Communication aids Communication aids There is a wide range of aids available to support all methods of communication, from personalised one-to-one support to technology.
The increasingly complex needs of patients, an explosion of medical knowledge, and seismic shifts in healthcare systems have set the stage for a need for more effective communication. Success demands team-based approaches that are centered on close collaboration among all types of providers from across the care continuum.
As a result, achieving the triple aim of improving quality, lowering costs and enhancing the patient experience can only be done with a significantly altered and improved communication strategy.
The statistics cited by the Institute of Medicine IOM in a report 1 illustrate some of the challenges. Every year, the average elderly patient sees 7 physicians 5 specialists and 2 primary care physicians across 4 different practices. Physicians in private practice caring for Medicare patients interact with as many as other physicians at different practices each year.
The average surgery patient is seen by 27 different healthcare providers while in the hospital. One excellent recent illustration of the complexity of patient care came from Dr.
Matthew Press, who described the interactions he had on behalf of a patient whom he had referred for tumor resection. Press documented 40 communications with 11 other care providers 9 physicians, a social worker and the labwhile his patient had 5 procedures and 11 office visits over the 80 days from the date of diagnosis until the completion of tumor resection.
This culminates in a huge number of missed opportunities to deliver higher-quality and more cost-effective care. Fortunately, the literature is also replete with positive examples of the effects of communication.
Non-profits and even technology companies are creating new initiatives and new tools to facilitate communication among the care team and drive better patient outcomes. Given the financial and quality imperatives facing health care, it is not surprising that providers are at the forefront of developing new programs and tools to foster communication.
Innovative providers have borrowed from best practices in other industries, such as aviation, that are also critically dependent upon effective communication. A notable example is the adoption of the checklist, popularized by the work of Peter Pronovost at Johns Hopkins University.
These efforts have begun to bear fruit. Medical errors are declining as physicians and hospitals have accepted and embraced the responsibility of patient safety. InNewYork-Presbyterian NYP launched an effort to create a safe and highly reliable organization that centered on establishing a just culture.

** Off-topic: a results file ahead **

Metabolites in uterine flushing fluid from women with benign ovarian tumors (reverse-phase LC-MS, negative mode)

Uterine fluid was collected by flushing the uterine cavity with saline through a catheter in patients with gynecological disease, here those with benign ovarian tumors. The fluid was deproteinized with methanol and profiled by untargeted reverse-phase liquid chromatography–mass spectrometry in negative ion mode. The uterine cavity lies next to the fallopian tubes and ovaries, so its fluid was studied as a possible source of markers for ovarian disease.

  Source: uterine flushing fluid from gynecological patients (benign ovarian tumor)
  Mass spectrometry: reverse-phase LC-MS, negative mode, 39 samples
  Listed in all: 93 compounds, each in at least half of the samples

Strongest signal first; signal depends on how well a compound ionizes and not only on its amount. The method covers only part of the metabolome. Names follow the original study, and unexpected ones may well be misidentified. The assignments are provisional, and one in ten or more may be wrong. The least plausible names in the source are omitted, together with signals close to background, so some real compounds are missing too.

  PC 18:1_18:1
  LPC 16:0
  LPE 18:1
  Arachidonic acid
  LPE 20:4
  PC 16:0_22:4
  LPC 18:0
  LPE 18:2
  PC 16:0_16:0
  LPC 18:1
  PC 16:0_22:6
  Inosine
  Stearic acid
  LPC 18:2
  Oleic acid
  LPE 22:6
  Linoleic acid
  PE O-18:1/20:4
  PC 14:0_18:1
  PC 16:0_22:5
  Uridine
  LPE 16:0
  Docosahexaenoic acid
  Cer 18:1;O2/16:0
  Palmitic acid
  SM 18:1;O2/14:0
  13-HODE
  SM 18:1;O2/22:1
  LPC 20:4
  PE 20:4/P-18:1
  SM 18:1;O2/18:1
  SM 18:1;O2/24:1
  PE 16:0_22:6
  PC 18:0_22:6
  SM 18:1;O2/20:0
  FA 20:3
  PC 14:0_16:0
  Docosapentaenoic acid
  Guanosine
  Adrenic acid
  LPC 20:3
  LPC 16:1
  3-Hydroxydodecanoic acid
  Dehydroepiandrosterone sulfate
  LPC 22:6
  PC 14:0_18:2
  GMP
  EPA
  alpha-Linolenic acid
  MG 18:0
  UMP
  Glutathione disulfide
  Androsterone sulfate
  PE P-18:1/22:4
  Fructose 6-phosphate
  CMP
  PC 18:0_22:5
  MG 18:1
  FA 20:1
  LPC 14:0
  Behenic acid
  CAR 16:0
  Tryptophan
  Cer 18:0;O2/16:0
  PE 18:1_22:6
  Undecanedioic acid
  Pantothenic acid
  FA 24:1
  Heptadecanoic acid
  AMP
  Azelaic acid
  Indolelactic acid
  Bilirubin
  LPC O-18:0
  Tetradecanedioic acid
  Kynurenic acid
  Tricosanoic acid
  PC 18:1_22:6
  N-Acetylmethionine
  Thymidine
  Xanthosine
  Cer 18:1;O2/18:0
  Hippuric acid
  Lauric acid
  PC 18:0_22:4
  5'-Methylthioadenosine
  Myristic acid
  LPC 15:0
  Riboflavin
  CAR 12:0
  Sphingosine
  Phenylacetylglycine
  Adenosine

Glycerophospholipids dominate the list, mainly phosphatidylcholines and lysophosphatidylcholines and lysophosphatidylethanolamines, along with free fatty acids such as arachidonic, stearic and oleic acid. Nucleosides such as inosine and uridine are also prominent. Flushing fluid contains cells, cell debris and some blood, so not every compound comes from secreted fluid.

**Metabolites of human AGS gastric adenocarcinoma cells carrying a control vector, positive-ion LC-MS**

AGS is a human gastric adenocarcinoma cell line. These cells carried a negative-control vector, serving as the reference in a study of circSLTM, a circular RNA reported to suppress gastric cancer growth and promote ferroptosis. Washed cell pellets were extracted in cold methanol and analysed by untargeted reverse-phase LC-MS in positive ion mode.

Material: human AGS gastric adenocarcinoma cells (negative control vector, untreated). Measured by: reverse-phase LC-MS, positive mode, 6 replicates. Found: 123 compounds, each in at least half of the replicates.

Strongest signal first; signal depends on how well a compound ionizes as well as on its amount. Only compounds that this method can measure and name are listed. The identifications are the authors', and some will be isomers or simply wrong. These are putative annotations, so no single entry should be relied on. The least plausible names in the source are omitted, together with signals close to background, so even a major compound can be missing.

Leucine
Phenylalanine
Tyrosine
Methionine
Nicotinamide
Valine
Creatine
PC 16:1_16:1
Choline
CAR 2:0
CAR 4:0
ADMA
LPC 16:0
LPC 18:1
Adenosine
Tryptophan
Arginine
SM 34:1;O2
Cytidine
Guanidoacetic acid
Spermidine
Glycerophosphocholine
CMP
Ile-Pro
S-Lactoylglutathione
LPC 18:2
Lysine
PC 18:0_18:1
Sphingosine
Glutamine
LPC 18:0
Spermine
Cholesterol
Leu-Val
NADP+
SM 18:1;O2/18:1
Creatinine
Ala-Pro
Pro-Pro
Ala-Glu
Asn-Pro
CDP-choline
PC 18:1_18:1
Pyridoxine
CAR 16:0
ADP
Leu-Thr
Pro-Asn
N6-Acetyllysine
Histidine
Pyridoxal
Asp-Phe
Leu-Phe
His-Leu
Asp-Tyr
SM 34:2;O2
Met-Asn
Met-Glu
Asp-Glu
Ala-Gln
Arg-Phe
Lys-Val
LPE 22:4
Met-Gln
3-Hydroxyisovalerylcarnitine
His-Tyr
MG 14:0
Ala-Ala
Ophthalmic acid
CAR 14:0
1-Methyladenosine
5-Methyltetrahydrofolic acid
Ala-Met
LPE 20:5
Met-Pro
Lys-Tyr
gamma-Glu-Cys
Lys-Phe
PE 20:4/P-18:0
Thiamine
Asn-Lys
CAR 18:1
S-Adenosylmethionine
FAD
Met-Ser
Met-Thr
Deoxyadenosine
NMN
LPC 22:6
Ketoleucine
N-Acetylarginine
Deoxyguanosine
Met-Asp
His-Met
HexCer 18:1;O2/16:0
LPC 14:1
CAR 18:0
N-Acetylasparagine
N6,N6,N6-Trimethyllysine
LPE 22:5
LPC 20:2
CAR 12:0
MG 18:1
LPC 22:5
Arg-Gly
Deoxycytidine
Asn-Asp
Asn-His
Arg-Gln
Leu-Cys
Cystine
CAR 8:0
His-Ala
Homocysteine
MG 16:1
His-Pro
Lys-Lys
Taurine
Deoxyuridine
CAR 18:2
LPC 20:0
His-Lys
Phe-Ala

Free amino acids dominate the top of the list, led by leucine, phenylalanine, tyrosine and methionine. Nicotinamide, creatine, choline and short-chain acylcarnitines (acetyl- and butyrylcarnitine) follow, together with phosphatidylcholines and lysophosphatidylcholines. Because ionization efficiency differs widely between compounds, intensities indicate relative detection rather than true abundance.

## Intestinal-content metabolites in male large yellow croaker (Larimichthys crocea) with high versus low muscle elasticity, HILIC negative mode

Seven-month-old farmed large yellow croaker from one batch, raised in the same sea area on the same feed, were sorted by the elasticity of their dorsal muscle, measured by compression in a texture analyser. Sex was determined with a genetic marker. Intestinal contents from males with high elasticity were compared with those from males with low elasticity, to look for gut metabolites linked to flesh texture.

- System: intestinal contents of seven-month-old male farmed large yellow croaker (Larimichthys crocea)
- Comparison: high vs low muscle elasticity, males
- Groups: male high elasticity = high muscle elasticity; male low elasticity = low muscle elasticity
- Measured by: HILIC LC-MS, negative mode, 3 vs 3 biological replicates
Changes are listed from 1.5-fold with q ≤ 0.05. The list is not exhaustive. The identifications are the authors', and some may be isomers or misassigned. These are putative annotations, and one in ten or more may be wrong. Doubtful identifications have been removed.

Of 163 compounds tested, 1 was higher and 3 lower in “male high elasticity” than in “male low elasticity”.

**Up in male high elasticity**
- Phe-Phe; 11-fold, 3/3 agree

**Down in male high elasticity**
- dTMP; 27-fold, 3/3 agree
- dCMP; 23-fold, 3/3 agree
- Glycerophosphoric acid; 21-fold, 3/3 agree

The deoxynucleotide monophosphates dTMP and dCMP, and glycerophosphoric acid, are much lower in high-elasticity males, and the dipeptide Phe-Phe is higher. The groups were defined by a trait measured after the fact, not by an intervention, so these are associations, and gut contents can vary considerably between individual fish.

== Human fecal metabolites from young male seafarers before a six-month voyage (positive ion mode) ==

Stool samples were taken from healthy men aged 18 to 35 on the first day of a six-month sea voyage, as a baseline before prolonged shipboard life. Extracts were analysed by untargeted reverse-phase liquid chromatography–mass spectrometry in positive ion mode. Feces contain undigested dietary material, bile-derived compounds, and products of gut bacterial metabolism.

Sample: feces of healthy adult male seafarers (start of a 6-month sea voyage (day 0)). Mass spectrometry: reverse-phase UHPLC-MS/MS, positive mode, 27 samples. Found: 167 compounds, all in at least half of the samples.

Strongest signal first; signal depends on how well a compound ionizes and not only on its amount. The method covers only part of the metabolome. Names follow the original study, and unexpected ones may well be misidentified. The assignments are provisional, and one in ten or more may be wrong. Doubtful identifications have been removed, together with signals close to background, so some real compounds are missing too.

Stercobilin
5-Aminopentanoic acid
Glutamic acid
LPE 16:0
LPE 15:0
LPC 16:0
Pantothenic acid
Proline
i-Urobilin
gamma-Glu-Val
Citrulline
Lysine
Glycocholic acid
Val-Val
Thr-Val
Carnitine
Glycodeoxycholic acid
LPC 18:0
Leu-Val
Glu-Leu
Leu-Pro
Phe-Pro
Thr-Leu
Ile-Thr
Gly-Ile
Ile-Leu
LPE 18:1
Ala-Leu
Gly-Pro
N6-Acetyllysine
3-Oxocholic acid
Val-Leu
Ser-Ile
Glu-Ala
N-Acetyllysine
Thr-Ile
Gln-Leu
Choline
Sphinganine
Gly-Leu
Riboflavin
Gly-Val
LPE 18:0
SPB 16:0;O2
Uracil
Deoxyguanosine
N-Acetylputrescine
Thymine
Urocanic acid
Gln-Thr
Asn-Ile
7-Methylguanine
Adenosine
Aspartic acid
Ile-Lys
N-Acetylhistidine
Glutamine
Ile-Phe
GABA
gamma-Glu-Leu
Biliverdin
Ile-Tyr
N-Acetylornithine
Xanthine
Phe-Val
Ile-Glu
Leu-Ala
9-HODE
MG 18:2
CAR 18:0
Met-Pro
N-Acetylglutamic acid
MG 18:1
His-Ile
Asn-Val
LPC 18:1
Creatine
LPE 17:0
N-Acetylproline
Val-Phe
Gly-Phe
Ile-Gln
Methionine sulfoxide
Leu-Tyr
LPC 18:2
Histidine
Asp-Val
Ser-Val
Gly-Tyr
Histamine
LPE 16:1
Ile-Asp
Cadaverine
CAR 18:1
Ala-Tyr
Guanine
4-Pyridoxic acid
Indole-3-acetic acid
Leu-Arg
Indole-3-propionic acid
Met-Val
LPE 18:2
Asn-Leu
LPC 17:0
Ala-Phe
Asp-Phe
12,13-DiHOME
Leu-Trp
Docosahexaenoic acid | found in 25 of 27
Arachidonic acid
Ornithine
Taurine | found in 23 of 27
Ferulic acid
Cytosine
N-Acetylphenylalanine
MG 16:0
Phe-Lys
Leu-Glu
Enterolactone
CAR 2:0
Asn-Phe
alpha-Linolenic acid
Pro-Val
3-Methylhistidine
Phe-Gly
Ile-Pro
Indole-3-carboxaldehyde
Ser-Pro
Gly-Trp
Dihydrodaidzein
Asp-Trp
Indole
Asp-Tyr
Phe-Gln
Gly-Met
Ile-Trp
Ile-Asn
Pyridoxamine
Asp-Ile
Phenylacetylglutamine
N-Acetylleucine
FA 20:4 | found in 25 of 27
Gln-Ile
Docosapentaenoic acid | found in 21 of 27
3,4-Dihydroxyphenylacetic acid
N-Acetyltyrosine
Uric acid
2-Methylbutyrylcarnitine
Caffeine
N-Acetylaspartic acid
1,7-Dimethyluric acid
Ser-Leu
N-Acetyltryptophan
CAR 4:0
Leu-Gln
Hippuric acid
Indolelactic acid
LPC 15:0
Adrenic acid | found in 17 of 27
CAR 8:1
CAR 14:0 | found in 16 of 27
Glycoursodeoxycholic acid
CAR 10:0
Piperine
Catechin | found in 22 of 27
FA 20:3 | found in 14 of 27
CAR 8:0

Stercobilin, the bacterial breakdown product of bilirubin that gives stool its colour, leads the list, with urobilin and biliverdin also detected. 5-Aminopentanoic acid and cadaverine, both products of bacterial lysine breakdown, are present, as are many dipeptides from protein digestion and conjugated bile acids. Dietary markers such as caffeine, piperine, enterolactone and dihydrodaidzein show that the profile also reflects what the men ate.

This included both ensuring that all staff felt free to speak up if they saw something they felt could negatively affect patient care, and communicating with and among staff about the nature and causes of errors that are discovered.
MCB, with its 13 core elements, has been designed to provide the highest quality, safest and most reliable care for patients by improving communication and collaboration among the care team and patients. In addition to reinforcing openness and communication about errors, MCB adds daily structured interdisciplinary rounding to ensure communication between members of the care team.
Finally, assessing patients for palliative care eligibility, which is another care element, requires that the care team has held comprehensive, in-depth conversations with both patients and their families. Already in phase II of its development, internal data show that MCB has begun to deliver improvements in communication that, over time, are expected to lead to improved outcomes.
Efforts to foster and improve communication in healthcare to date have largely focused on addressing clinical needs. Even though health expenses are the leading cause of personal bankruptcy, 15 cost has long been seen as a secondary issue in health care. HealthPocket; [updated Dec 12; cited May 22] Available from:3 1 Communication in health and social care Once the original message has been understood, the cycle will be repeated if the second person replies or responds.
In groups research the communication methods suitable for the service user group you have been given and present your findings to the group. Include a section on best practice when communicating.
Spoken and written English are not the preferred communication for everyone. As health and social care. Health and social care guide to communication Communication is an interactive two way process of giving and receiving a message, such as exchanging ideas or information it can be a mixture of verbal and non-verbal and formal and informal methods.
Good communication is essential to successful integration of health and social care Integration will only become a reality if staff, service users and the public are fully informed and engaged. 5 Communication in Health and Social Care Level 2 Unit 1 DELIVERY GUIDANCE LO1 A class mind map using the interactive whiteboard to highlight the many ways of communicating with people is always a good starting point for this unit.
Overview - Communication in Health and Social Care or Children's and Young People's Settings.
Good communication skills are essential for health and social care professionals, because they help them to develop relationships and demonstrate that they care.